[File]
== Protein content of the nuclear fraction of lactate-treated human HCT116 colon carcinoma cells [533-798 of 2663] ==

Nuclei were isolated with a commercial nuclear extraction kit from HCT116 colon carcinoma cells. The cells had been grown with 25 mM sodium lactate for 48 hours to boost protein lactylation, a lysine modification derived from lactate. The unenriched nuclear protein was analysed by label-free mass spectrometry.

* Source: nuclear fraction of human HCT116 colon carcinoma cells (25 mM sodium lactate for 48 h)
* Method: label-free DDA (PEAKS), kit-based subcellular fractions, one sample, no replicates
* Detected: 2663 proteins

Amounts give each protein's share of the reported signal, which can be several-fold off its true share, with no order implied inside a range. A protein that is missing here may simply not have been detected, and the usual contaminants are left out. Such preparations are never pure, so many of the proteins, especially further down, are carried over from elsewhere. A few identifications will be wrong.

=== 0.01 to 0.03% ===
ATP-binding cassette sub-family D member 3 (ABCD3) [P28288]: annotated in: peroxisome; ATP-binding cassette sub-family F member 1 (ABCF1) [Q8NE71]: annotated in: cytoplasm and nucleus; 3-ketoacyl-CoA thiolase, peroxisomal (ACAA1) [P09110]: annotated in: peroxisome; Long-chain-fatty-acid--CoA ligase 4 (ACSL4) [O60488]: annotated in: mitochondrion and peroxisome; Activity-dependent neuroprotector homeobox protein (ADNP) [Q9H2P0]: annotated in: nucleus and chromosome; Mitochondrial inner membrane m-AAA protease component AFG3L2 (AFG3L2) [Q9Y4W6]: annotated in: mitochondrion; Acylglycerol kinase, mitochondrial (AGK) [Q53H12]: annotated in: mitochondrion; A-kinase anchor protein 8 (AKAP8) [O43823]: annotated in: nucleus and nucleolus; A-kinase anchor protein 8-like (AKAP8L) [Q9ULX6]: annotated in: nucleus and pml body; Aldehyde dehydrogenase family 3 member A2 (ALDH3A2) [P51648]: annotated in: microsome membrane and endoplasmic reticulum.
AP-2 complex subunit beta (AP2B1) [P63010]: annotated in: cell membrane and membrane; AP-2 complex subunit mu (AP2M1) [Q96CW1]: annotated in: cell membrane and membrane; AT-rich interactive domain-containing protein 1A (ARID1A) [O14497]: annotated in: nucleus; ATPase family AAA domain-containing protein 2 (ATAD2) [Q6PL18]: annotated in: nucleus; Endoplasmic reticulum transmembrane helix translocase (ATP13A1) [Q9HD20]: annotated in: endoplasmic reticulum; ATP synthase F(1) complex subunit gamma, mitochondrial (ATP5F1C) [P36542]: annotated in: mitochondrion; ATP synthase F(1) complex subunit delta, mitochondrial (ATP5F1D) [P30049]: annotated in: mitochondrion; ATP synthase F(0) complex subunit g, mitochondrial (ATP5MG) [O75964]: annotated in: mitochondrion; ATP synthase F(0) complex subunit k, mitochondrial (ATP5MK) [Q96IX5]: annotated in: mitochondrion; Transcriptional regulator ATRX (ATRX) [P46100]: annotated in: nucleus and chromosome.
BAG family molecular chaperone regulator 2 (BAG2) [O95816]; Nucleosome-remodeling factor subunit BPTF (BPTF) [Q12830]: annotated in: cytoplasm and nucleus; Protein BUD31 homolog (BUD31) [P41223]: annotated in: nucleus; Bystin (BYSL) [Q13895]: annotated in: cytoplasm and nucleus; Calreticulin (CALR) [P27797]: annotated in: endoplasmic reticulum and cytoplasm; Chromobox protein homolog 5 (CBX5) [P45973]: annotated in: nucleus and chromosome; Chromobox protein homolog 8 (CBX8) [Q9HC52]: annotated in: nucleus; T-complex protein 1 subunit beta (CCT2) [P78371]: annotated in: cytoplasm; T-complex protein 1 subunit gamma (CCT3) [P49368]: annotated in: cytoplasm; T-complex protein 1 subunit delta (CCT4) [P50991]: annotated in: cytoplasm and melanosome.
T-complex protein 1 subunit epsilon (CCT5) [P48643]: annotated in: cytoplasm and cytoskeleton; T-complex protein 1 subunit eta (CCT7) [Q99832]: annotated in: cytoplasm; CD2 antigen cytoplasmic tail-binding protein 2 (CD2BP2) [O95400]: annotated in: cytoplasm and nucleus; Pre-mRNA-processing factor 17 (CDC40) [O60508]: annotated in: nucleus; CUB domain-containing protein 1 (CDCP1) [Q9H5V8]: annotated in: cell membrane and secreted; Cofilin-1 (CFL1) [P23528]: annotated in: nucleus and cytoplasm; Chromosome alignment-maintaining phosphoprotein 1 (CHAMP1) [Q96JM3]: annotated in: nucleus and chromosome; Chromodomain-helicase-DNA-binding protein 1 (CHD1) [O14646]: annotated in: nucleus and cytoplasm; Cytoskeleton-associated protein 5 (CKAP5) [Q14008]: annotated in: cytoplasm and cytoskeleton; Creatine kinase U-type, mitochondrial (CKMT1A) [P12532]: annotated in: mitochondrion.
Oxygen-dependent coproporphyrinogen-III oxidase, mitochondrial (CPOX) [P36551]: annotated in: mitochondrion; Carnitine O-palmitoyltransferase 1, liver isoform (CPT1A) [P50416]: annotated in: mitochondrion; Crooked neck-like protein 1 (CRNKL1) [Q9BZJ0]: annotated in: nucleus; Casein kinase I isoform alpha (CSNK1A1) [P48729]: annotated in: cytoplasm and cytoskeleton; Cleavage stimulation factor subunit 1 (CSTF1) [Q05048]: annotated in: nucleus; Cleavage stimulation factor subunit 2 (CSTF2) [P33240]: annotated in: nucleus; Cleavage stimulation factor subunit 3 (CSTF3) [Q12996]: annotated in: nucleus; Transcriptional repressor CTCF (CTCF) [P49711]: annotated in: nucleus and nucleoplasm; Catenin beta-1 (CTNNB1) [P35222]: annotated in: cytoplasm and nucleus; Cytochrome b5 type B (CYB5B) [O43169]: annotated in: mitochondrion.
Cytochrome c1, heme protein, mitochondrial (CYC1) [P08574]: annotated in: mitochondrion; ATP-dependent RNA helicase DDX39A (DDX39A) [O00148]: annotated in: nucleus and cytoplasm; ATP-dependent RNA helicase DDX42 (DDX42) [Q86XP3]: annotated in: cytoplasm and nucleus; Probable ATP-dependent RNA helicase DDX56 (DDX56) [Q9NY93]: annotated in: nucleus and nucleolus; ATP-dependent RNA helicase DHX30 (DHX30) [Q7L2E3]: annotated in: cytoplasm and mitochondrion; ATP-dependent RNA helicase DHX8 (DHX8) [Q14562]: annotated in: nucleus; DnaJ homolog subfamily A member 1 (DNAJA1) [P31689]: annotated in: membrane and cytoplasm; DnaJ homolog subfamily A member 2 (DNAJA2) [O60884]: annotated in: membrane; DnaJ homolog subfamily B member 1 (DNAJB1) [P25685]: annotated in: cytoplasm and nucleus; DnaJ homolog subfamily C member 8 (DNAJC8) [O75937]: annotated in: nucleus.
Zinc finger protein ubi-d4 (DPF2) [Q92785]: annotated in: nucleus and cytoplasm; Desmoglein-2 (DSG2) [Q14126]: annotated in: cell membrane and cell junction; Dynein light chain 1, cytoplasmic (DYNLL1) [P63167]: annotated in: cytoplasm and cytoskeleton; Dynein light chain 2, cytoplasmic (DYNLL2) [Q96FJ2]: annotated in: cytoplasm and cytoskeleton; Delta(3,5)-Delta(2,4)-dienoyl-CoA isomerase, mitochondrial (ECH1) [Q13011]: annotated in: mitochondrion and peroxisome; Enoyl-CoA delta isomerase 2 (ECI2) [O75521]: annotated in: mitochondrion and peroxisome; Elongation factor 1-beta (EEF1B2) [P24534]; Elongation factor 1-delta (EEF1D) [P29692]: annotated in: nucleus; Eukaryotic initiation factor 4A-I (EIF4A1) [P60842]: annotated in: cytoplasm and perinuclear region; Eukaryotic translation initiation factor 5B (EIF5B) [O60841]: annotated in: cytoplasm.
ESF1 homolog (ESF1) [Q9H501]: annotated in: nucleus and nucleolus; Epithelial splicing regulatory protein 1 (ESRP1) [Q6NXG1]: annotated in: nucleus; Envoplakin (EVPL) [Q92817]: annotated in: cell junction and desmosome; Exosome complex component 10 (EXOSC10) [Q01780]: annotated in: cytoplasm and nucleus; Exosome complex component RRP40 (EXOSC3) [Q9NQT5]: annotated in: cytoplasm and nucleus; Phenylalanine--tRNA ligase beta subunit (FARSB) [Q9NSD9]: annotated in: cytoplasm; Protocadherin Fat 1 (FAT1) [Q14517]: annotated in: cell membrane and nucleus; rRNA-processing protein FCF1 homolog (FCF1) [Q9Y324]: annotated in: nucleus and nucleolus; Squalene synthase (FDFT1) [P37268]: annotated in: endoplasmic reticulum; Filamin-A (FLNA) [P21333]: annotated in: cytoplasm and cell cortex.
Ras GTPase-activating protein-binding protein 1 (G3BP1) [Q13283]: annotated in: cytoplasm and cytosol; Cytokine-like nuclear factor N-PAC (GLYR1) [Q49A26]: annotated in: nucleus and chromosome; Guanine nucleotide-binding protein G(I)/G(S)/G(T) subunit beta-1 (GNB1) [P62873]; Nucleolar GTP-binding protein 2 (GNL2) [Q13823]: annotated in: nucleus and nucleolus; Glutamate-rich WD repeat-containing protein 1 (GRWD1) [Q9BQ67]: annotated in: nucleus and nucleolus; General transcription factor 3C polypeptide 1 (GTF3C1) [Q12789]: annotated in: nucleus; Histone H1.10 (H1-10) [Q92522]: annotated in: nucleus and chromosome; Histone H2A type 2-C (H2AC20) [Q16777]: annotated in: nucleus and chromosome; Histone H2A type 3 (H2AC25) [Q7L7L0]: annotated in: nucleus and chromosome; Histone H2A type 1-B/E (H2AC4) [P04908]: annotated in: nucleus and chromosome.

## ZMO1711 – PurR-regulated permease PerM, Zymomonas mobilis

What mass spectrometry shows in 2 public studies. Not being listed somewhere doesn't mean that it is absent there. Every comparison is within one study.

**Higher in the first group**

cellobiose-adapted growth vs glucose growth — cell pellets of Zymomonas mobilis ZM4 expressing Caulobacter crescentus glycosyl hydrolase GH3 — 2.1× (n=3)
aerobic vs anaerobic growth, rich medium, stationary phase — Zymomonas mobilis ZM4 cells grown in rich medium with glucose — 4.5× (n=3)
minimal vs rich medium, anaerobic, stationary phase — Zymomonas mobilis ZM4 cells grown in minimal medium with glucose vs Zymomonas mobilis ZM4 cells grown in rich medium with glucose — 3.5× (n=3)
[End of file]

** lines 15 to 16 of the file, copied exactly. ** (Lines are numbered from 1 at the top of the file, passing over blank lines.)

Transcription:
ESF1 homolog (ESF1) [Q9H501]: annotated in: nucleus and nucleolus; Epithelial splicing regulatory protein 1 (ESRP1) [Q6NXG1]: annotated in: nucleus; Envoplakin (EVPL) [Q92817]: annotated in: cell junction and desmosome; Exosome complex component 10 (EXOSC10) [Q01780]: annotated in: cytoplasm and nucleus; Exosome complex component RRP40 (EXOSC3) [Q9NQT5]: annotated in: cytoplasm and nucleus; Phenylalanine--tRNA ligase beta subunit (FARSB) [Q9NSD9]: annotated in: cytoplasm; Protocadherin Fat 1 (FAT1) [Q14517]: annotated in: cell membrane and nucleus; rRNA-processing protein FCF1 homolog (FCF1) [Q9Y324]: annotated in: nucleus and nucleolus; Squalene synthase (FDFT1) [P37268]: annotated in: endoplasmic reticulum; Filamin-A (FLNA) [P21333]: annotated in: cytoplasm and cell cortex.
Ras GTPase-activating protein-binding protein 1 (G3BP1) [Q13283]: annotated in: cytoplasm and cytosol; Cytokine-like nuclear factor N-PAC (GLYR1) [Q49A26]: annotated in: nucleus and chromosome; Guanine nucleotide-binding protein G(I)/G(S)/G(T) subunit beta-1 (GNB1) [P62873]; Nucleolar GTP-binding protein 2 (GNL2) [Q13823]: annotated in: nucleus and nucleolus; Glutamate-rich WD repeat-containing protein 1 (GRWD1) [Q9BQ67]: annotated in: nucleus and nucleolus; General transcription factor 3C polypeptide 1 (GTF3C1) [Q12789]: annotated in: nucleus; Histone H1.10 (H1-10) [Q92522]: annotated in: nucleus and chromosome; Histone H2A type 2-C (H2AC20) [Q16777]: annotated in: nucleus and chromosome; Histone H2A type 3 (H2AC25) [Q7L7L0]: annotated in: nucleus and chromosome; Histone H2A type 1-B/E (H2AC4) [P04908]: annotated in: nucleus and chromosome.